“I’m so nervous. I just hope [kids] like it," says the actress and co-founder of organic baby food line Once Upon a Farm
Jennifer Garner has a case of the butterflies. She’s not anxious about a new movie or a red carpet appearance — she’s just hoping that kids will enjoy her latest organic baby food, Farmer Jen & the Giant Squash.
The new pouch is the first product in her Once Upon a Farm line made with produce from her family’s farm in Locust Grove, Okla., where her mom, Patricia, grew up. Her uncle and aunt Robert and Janet English live there now, growing the organic squash on the previously dormant farm, and Garner created the recipe herself.
“I always collaborate on the flavors, but this is the first time I’ve ever said, ‘Okay, I think it should be this,’ ” Garner, 47, tells PEOPLE in this week’s issue. “I’m so nervous. I just hope they like it so I get to do it again.”
Garner joined the Once Upon a Farm team as co-founder in 2017 with a goal of making fresh food for kids more accessible. To have the brand and her family’s history mesh together so organically has been a dream for Garner — though it also came with a lot of work. When her mom was growing up, the farm was more like a small kitchen garden the family used to eat and can goods from. “They weren’t some big bustling operation,” she says.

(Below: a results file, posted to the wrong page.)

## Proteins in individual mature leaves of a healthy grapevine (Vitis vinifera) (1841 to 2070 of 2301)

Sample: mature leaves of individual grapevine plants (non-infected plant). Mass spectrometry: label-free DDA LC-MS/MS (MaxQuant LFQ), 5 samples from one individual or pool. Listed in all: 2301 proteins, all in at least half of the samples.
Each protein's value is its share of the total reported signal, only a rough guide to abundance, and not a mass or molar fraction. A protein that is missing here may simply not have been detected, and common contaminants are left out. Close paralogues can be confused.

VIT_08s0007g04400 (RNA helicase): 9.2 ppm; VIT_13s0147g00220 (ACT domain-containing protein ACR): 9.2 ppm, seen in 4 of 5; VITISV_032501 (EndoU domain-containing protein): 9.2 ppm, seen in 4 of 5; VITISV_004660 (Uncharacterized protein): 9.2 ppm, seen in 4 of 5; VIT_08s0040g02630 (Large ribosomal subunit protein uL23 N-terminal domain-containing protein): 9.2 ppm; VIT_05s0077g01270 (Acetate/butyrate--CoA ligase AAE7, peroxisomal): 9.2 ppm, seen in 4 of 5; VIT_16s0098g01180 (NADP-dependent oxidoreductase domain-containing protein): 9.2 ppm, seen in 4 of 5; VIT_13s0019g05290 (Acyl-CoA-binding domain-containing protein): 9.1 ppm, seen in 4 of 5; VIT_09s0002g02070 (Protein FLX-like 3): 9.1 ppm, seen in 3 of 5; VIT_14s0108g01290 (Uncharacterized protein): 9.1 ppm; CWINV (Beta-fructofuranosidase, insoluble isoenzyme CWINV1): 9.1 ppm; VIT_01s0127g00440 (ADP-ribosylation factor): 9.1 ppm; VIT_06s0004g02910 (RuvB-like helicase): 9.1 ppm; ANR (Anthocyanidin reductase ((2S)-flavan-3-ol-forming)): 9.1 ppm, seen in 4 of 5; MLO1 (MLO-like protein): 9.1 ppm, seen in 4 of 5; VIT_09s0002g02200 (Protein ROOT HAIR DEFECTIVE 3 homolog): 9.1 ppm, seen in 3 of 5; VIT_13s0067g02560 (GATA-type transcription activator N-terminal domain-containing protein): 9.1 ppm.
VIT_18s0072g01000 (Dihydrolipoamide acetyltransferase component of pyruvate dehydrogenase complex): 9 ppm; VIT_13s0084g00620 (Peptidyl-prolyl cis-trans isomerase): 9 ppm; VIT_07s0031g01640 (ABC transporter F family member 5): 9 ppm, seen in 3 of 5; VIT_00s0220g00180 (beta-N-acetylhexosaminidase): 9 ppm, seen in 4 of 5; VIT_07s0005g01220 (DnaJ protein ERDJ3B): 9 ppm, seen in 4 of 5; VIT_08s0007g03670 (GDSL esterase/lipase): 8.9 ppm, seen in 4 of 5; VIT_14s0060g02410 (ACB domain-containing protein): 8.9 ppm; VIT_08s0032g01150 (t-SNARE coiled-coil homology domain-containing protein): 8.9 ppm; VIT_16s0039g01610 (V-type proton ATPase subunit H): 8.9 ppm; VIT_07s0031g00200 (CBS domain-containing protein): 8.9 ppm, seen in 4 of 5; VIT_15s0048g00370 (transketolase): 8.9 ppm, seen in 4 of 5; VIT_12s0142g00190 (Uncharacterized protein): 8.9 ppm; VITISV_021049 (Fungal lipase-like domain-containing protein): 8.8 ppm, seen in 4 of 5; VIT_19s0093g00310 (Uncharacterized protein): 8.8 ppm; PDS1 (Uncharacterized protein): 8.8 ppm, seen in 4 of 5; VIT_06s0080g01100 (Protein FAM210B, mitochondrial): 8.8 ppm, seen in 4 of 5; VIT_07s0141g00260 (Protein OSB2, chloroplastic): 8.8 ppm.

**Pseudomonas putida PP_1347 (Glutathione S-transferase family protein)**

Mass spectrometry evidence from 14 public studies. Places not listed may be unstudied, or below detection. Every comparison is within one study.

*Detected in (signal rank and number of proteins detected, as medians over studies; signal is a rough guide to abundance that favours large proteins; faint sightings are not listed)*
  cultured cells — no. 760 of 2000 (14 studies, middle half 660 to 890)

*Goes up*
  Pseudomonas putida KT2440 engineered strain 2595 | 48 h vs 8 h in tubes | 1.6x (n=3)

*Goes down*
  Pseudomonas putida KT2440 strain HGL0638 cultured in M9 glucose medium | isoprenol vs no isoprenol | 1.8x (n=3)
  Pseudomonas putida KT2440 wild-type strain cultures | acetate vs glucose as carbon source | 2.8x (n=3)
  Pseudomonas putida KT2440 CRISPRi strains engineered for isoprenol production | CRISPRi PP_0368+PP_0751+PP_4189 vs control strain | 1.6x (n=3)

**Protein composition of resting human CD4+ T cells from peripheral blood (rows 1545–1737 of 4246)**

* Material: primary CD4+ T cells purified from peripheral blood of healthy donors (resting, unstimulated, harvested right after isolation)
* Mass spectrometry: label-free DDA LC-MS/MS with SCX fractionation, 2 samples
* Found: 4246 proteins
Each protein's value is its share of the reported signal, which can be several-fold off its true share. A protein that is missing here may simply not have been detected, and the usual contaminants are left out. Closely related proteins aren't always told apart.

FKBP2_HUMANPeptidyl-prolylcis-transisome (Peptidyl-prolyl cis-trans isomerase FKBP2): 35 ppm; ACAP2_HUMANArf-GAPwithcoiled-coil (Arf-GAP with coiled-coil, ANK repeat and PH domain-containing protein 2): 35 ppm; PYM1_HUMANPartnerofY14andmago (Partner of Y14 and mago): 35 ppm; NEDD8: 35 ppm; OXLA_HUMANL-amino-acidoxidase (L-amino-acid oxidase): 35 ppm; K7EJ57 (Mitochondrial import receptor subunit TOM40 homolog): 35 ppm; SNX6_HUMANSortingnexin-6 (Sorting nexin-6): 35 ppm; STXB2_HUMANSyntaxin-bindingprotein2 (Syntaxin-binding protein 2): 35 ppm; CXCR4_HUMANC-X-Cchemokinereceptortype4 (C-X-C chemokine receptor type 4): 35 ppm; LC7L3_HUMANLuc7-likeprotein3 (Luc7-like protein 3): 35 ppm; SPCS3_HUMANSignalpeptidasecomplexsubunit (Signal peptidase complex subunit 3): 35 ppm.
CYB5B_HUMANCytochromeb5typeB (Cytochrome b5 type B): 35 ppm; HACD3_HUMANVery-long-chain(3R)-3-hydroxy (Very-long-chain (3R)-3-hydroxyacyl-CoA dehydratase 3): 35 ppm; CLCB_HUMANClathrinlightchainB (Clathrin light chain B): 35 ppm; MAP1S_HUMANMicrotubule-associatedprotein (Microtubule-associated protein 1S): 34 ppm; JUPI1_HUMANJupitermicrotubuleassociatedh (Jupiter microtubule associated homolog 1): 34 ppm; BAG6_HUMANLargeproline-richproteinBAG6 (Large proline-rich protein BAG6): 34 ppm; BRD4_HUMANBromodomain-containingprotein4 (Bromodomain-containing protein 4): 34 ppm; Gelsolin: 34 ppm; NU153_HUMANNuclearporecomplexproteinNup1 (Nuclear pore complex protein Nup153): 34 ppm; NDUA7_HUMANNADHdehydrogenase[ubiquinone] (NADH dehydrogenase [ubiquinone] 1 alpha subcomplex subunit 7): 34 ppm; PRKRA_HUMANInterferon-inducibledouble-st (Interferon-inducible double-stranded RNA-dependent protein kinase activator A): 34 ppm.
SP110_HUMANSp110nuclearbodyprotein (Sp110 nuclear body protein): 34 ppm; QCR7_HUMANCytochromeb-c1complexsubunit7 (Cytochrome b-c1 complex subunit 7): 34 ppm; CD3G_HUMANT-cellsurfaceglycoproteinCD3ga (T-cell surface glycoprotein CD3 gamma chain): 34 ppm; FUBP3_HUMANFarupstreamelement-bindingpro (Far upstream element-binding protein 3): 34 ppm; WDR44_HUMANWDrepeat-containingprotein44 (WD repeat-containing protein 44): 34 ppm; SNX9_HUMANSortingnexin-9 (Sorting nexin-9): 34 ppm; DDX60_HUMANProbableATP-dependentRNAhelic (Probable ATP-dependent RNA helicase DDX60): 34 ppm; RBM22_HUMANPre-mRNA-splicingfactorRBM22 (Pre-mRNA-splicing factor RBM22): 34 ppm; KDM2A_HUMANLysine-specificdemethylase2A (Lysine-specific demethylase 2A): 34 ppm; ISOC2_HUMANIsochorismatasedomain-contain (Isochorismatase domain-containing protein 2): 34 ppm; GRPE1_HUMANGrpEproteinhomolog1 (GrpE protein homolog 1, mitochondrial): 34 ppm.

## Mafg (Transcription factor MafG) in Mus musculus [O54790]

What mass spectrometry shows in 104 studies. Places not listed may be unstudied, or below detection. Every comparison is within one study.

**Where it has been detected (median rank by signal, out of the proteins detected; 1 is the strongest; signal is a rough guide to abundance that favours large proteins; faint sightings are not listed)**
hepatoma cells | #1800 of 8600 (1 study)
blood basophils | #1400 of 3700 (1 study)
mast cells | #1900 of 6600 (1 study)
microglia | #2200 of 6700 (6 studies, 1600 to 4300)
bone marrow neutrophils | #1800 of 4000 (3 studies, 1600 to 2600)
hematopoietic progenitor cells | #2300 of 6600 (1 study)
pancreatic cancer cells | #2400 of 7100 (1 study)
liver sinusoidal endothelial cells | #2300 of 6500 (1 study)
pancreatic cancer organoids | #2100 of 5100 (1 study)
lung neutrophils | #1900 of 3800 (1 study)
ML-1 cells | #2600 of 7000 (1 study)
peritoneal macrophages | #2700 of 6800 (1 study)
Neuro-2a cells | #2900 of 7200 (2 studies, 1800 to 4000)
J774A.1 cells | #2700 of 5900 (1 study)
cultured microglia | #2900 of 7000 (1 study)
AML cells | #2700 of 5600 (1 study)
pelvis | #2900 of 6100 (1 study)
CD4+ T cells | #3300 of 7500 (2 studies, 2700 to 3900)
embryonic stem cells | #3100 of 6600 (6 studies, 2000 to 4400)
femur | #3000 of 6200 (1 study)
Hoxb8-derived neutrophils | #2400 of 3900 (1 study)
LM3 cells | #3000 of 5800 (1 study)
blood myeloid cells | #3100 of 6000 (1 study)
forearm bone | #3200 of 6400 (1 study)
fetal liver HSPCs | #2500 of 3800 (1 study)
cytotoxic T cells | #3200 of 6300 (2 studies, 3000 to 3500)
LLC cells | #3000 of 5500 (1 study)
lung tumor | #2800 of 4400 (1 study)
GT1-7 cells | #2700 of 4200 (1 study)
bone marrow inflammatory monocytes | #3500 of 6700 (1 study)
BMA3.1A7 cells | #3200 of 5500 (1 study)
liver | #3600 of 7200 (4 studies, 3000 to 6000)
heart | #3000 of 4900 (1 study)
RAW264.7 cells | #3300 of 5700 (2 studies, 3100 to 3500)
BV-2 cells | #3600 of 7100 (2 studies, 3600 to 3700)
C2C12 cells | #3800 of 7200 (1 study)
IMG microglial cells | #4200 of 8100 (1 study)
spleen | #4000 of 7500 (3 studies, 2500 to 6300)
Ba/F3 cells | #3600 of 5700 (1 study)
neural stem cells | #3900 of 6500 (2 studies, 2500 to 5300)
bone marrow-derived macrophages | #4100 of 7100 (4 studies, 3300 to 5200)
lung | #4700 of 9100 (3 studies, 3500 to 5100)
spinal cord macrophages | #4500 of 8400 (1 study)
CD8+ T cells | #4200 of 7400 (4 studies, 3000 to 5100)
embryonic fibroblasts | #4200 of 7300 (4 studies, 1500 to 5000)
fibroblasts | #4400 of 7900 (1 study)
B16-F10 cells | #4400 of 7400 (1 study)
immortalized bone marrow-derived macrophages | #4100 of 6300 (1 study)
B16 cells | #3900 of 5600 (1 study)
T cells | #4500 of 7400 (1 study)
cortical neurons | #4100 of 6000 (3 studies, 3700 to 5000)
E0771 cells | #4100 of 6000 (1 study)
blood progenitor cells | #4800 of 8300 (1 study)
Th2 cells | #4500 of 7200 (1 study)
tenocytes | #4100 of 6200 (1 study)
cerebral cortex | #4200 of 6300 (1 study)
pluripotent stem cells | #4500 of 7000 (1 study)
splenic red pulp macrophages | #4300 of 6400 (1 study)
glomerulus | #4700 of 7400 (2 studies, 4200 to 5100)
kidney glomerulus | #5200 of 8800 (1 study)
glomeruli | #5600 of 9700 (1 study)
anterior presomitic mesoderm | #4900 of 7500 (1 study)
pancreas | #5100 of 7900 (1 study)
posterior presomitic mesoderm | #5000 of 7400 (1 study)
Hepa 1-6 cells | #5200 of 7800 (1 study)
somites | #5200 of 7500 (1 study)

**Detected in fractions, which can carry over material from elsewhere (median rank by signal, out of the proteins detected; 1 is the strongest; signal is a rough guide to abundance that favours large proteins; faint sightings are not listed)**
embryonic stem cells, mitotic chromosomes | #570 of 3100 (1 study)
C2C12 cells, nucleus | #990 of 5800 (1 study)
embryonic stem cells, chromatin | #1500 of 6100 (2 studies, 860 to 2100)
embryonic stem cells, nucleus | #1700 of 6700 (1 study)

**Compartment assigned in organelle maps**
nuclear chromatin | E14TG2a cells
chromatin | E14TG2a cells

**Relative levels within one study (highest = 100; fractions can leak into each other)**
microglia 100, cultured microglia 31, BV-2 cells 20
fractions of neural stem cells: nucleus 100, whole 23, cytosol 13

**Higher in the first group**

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It’s been two years of revitalizing the soil, working with a biodynamic farmer to grow Row 7’s Koginut squash, harvesting their first crop and coming up with the recipe, which also includes apples, dates, coconut milk, oat and cinnamon. “My sweet uncle Robert said that the day the boxes of squash left the barn, he teared up,” recalls Garner. “He just couldn’t believe that they were really leaving. He said, ‘I just felt so nervous. Like are they going to drive carefully with them?’ “
Because the crop is relatively small their first year, Farmer Jen & the Giant Squash is available now for a limited time only on onceuponafarmorganics.com and in Erewhon Markets in Southern California. The full line is at grocery stores nationwide in the refrigerated section.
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While Patricia was happy to see her childhood home being utilized, she’s been otherwise hands-off. “Other than cheering us on,” adds Garner. “Of anything I’ve ever done, this means the most to my mom — that her farm is being brought back to life, and it’s growing things for babies. It’s just the coolest.”